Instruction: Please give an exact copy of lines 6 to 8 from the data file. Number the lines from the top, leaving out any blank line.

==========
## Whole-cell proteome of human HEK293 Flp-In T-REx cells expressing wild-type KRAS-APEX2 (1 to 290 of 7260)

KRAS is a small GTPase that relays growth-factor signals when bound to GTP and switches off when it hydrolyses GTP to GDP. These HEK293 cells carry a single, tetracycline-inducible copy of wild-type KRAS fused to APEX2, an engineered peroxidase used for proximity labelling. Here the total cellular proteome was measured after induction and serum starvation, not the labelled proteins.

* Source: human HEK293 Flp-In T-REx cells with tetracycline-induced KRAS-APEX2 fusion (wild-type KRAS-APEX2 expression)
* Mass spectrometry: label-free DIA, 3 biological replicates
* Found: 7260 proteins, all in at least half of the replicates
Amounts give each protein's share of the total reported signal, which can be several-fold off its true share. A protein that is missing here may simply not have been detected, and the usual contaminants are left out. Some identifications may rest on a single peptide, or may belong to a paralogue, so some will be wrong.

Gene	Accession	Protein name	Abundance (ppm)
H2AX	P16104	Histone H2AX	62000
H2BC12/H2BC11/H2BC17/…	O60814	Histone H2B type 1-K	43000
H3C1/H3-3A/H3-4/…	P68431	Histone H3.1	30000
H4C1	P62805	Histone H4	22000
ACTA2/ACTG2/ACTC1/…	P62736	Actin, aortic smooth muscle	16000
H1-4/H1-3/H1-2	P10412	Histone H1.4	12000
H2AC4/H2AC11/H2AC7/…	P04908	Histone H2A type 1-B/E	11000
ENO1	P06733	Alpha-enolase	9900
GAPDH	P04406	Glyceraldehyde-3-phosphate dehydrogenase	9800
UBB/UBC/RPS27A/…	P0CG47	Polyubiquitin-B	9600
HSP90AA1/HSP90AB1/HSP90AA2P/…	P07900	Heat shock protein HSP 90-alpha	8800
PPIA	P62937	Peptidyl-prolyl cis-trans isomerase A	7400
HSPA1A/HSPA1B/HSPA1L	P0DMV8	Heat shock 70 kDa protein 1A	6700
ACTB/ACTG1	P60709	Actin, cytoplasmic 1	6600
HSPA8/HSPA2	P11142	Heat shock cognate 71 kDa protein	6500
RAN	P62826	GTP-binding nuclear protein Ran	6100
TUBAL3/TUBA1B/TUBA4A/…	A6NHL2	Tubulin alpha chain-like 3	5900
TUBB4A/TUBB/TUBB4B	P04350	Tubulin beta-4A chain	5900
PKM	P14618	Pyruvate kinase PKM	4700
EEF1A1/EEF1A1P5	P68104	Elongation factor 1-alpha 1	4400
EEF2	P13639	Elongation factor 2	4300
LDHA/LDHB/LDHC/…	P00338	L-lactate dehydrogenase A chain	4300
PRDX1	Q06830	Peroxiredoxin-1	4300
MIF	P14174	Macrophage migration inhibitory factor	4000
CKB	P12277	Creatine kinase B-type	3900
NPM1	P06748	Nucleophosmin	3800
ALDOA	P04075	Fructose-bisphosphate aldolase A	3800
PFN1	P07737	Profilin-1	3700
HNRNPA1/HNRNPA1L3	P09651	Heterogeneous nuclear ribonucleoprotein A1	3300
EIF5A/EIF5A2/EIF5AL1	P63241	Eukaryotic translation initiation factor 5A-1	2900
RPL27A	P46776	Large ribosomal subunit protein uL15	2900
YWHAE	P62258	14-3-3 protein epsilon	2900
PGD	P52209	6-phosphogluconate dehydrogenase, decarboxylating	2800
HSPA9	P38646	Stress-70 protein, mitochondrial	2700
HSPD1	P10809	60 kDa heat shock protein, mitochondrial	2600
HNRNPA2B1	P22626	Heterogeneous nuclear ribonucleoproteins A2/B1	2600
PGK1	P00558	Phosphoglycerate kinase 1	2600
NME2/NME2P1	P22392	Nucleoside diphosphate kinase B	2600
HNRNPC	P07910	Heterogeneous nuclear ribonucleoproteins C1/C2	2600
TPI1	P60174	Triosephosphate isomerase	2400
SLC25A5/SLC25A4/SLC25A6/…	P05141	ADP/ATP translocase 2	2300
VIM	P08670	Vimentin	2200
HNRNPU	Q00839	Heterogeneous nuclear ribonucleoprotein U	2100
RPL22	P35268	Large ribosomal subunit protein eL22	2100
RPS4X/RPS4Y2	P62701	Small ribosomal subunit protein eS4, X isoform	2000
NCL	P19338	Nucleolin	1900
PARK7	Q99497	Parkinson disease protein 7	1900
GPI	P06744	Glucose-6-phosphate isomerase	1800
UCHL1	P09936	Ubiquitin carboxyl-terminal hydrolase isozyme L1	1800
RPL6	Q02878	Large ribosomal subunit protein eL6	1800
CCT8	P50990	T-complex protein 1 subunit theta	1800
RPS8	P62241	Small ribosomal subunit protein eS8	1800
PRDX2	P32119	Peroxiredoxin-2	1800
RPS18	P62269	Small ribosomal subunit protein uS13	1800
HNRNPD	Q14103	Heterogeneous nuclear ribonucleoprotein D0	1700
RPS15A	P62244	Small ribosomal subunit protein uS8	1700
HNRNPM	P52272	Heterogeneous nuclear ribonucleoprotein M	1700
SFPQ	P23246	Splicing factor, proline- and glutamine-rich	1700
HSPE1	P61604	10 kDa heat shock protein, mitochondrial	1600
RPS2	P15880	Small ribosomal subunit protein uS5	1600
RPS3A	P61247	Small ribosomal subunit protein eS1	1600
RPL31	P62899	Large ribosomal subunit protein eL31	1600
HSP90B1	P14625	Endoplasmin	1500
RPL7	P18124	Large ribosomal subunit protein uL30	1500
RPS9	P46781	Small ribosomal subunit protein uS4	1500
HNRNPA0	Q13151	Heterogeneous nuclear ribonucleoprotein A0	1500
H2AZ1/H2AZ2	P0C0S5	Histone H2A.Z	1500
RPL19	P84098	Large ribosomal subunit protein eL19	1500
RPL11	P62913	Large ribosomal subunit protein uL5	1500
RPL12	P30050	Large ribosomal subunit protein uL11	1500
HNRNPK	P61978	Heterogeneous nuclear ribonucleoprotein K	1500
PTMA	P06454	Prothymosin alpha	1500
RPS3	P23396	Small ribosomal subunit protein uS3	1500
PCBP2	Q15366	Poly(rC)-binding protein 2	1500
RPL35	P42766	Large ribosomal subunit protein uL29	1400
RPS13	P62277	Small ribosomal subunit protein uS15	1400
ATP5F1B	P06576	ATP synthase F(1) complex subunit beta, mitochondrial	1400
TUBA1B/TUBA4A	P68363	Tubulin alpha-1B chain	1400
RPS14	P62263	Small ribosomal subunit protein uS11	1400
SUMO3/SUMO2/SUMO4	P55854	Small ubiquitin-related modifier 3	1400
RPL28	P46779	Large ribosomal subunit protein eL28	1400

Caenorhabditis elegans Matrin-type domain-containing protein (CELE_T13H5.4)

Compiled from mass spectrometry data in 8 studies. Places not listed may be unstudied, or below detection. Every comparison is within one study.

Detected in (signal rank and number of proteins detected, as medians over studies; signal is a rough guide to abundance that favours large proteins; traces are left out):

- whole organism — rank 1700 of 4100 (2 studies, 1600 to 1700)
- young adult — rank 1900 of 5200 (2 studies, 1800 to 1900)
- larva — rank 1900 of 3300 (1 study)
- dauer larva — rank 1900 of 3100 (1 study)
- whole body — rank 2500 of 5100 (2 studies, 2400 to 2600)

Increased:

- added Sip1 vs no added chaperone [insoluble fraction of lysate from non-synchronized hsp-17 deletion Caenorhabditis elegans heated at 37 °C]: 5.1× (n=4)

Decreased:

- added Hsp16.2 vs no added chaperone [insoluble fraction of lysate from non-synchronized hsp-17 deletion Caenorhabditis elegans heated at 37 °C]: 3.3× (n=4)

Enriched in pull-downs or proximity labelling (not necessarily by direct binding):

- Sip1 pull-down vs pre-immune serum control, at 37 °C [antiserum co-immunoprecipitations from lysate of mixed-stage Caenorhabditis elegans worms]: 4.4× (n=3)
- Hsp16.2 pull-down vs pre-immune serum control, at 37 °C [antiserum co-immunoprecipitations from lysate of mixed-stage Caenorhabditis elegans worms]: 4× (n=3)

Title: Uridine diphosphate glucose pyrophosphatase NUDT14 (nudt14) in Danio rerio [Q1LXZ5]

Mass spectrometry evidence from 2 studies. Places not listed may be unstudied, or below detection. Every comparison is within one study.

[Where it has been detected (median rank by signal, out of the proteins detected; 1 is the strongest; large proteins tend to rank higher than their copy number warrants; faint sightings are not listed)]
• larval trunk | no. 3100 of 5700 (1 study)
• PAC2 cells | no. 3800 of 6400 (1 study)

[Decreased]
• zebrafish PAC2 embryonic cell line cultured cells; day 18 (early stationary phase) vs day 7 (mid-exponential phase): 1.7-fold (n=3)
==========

Amounts give each protein's share of the total reported signal, which can be several-fold off its true share. A protein that is missing here may simply not have been detected, and the usual contaminants are left out. Some identifications may rest on a single peptide, or may belong to a paralogue, so some will be wrong.

Gene	Accession	Protein name	Abundance (ppm)
H2AX	P16104	Histone H2AX	62000